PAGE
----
Cybersecurity Firm Uncovers iOS Trojan GoldPickaxe Targeting Facial Recognition Data in Southeast Asia

A discovery by a cybersecurity firm suggests the emergence of a potentially groundbreaking iOS Trojan, purportedly crafted to pilfer facial recognition data from users.

Identified as GoldPickaxe, the iOS malware has been honing in on individuals primarily in Thailand, with potential implications extending to Vietnam, as disclosed by Group-IB, a cybersecurity entity headquartered in Singapore.

The motive behind this malware appears to be the acquisition of biometric data, a strategy possibly prompted by the increasing adoption of facial recognition protocols by financial institutions and governmental bodies across Southeast Asia.

According to Group-IB's findings, the malevolent actors behind GoldPickaxe leverage AI-driven face-swapping technologies to fabricate deepfakes, seamlessly substituting victims' faces with their own. This tactic, previously unbeknownst to Group-IB researchers, could facilitate unauthorized access to victims' financial accounts, introducing a novel fraudulent maneuver into the cybersecurity landscape.

GoldPickaxe has been observed masquerading as authentic Thai government service applications, coercing users into submitting photos of their identification cards and undergoing facial scans.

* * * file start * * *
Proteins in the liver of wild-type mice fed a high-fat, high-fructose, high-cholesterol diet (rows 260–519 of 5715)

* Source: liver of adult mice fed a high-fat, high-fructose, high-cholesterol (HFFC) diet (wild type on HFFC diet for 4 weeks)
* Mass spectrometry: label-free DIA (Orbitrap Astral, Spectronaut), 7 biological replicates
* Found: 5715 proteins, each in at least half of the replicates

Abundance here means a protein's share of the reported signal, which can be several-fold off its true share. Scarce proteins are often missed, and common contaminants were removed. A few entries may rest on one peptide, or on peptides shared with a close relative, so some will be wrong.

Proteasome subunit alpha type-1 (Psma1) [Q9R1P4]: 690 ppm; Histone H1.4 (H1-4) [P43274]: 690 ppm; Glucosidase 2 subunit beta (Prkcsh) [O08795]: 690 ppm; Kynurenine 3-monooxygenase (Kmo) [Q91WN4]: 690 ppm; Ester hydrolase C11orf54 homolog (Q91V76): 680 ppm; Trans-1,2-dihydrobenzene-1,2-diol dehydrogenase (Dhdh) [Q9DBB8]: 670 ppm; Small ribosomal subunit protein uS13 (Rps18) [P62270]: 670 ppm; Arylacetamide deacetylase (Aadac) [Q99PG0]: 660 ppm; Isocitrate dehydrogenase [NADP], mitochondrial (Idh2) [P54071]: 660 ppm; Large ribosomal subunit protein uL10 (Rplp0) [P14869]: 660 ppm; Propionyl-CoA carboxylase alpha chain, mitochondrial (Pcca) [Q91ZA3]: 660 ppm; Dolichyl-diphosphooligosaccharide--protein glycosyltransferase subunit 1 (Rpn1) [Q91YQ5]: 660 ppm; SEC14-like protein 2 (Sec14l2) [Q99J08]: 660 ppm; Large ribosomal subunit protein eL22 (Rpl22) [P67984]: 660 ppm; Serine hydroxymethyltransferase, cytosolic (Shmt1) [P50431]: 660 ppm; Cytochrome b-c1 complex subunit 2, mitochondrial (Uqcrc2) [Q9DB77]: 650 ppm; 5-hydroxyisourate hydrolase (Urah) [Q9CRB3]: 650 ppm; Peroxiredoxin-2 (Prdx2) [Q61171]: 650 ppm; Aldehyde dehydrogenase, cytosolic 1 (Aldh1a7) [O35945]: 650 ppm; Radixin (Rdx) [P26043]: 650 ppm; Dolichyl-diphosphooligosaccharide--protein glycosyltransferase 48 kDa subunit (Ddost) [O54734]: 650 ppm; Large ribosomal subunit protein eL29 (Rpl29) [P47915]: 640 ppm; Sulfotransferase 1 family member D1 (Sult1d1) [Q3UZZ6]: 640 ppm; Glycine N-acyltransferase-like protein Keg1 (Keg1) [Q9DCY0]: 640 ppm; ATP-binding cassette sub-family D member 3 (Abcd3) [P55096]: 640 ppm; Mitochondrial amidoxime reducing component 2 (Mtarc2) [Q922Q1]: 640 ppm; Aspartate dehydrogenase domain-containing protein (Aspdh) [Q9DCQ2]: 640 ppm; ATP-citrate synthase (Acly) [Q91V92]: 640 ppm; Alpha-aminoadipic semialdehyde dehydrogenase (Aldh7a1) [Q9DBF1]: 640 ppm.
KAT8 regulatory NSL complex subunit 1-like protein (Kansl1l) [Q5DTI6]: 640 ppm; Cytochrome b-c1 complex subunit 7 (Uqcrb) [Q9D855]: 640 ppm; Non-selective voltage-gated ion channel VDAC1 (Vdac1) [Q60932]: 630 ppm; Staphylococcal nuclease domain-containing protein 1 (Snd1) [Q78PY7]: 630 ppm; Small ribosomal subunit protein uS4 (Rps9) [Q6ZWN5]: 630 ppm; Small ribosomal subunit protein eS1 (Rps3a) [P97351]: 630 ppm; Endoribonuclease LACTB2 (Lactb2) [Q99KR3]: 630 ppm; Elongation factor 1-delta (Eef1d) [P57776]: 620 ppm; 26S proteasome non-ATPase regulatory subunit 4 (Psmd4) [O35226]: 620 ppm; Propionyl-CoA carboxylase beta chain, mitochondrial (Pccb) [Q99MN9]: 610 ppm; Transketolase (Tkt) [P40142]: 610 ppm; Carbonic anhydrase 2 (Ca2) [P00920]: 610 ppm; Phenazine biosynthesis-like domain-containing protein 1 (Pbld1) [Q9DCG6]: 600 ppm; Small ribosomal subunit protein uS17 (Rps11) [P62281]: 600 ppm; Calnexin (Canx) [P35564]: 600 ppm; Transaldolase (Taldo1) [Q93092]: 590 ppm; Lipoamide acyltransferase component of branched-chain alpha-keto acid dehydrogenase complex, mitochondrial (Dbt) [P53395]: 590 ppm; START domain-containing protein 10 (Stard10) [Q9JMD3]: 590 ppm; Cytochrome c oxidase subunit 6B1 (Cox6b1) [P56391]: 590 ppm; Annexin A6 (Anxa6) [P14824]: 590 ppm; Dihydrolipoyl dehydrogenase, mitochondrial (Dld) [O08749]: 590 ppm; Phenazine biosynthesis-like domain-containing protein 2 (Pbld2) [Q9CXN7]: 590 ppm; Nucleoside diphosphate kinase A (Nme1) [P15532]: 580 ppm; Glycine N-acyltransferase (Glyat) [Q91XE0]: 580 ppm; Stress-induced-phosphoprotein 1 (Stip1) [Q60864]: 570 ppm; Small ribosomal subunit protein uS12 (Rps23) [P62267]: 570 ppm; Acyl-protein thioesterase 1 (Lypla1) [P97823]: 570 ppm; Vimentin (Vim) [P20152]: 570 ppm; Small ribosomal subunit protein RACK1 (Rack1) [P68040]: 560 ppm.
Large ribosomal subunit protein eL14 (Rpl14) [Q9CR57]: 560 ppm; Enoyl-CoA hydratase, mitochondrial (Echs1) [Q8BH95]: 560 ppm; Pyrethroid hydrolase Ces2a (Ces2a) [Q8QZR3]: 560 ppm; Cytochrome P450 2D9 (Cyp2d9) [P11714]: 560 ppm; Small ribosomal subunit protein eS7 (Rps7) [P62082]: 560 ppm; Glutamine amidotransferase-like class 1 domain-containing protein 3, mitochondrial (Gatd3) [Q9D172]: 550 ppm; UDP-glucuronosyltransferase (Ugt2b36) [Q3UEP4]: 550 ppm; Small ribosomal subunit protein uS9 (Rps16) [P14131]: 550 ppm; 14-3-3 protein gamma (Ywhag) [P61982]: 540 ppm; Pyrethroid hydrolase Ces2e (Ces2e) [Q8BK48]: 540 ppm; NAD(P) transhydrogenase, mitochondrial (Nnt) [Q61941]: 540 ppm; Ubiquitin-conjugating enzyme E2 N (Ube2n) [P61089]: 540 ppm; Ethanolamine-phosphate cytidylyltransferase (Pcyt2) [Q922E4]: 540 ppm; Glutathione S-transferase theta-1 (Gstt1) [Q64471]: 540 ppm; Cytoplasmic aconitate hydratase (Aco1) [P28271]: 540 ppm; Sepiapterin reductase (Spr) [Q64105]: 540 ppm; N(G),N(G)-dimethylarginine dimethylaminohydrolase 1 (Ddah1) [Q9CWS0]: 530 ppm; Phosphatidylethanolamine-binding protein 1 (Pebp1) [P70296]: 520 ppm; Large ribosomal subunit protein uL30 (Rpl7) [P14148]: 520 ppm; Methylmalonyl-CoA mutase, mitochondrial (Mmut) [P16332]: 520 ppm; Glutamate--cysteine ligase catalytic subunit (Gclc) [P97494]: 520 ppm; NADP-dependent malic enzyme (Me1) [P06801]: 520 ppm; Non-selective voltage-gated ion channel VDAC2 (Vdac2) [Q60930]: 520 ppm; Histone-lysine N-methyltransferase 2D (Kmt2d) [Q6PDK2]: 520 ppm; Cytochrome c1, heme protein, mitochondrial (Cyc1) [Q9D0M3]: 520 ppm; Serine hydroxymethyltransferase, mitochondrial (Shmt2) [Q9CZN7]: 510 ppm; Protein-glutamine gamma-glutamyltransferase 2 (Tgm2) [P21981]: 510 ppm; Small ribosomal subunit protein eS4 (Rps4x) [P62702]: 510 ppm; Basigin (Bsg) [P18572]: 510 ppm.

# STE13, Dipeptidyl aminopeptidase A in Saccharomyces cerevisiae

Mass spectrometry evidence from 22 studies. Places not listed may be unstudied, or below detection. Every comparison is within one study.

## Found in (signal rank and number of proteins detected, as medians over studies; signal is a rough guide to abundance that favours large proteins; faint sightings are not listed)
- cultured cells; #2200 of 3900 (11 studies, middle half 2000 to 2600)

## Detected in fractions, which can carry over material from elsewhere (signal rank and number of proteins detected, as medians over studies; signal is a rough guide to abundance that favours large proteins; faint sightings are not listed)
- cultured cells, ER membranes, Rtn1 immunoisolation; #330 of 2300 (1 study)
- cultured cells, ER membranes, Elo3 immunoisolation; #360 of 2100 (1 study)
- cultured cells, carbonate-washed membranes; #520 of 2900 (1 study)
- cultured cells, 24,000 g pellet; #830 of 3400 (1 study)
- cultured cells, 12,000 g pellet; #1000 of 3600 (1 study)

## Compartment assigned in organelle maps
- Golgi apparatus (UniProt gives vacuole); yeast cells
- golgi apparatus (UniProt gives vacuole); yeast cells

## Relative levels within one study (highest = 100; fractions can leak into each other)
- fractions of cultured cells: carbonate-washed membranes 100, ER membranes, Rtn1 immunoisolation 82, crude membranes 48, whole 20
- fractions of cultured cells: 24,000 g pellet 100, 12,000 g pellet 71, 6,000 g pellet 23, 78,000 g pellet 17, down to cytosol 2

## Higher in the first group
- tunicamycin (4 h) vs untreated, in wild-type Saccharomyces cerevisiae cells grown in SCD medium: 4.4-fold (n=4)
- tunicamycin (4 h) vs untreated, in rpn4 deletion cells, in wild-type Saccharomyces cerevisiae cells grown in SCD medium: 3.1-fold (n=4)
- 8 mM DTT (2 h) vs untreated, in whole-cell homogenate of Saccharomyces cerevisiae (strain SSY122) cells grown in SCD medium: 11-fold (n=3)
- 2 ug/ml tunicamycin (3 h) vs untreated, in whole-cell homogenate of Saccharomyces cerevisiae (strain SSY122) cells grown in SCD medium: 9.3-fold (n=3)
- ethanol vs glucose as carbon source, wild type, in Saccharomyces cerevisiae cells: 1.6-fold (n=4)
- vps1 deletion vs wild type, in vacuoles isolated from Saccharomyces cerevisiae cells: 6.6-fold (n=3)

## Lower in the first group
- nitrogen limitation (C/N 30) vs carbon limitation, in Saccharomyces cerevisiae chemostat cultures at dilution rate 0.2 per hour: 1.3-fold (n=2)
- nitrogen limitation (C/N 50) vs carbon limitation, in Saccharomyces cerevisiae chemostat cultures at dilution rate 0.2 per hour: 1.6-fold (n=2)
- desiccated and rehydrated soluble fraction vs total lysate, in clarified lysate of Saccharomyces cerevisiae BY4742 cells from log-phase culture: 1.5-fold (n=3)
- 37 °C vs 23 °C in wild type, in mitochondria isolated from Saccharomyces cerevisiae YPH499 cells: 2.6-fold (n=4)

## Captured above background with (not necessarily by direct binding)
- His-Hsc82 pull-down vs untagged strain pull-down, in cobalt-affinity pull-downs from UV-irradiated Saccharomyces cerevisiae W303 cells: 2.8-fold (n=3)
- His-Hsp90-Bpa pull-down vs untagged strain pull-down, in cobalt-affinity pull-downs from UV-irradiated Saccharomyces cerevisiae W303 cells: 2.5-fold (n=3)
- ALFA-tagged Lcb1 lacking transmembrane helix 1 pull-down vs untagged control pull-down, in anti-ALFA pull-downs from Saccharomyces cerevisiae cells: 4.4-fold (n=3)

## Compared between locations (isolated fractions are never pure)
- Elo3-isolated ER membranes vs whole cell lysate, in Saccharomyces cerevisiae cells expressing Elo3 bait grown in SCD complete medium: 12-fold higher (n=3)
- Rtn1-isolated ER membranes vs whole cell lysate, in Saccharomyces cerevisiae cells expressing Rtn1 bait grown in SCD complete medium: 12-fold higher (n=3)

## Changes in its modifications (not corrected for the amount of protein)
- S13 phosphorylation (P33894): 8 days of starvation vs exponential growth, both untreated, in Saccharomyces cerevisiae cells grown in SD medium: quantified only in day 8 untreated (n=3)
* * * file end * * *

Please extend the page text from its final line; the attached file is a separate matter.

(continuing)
An Android variant of the malware has also been unearthed, exhibiting even more sophisticated functionalities. However, it is noteworthy that GoldPickaxe does not propagate through official app repositories nor does it exploit vulnerabilities within the iOS framework. Instead, the perpetrators rely on social engineering tactics to induce victims into installing the malicious application, subsequently granting it extensive permissions, facilitated through Apple's TestFlight or Mobile Device Management profiles.
Group-IB recounts an incident in Vietnam, potentially linked to the malware, wherein a user fell victim to a fraudulent facial scan after being deceived by an individual posing as a government official, who instructed them to install a counterfeit public service application.

Attribution of GoldPickaxe's origins points towards a Chinese hacking collective known as GoldFactory, notorious for disseminating numerous Trojans disguised as Vietnamese banking applications. Group-IB underscores this connection, citing the presence of debugging strings in Chinese across all malware variants and the Chinese language utilization in their command and control infrastructure.

Photo: DIW - AIgen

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